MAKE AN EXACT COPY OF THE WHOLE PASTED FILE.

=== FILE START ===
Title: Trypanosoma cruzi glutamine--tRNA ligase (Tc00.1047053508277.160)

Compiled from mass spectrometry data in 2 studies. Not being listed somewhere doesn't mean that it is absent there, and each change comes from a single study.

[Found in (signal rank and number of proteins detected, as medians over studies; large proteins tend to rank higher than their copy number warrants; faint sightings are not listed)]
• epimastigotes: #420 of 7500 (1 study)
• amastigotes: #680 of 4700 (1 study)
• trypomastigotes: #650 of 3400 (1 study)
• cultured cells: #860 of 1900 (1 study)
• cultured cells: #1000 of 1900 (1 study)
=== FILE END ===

Title: Trypanosoma cruzi glutamine--tRNA ligase (Tc00.1047053508277.160)

Compiled from mass spectrometry data in 2 studies. Not being listed somewhere doesn't mean that it is absent there, and each change comes from a single study.

[Found in (signal rank and number of proteins detected, as medians over studies; large proteins tend to rank higher than their copy number warrants; faint sightings are not listed)]
• epimastigotes: #420 of 7500 (1 study)
• amastigotes: #680 of 4700 (1 study)
• trypomastigotes: #650 of 3400 (1 study)
• cultured cells: #860 of 1900 (1 study)
• cultured cells: #1000 of 1900 (1 study)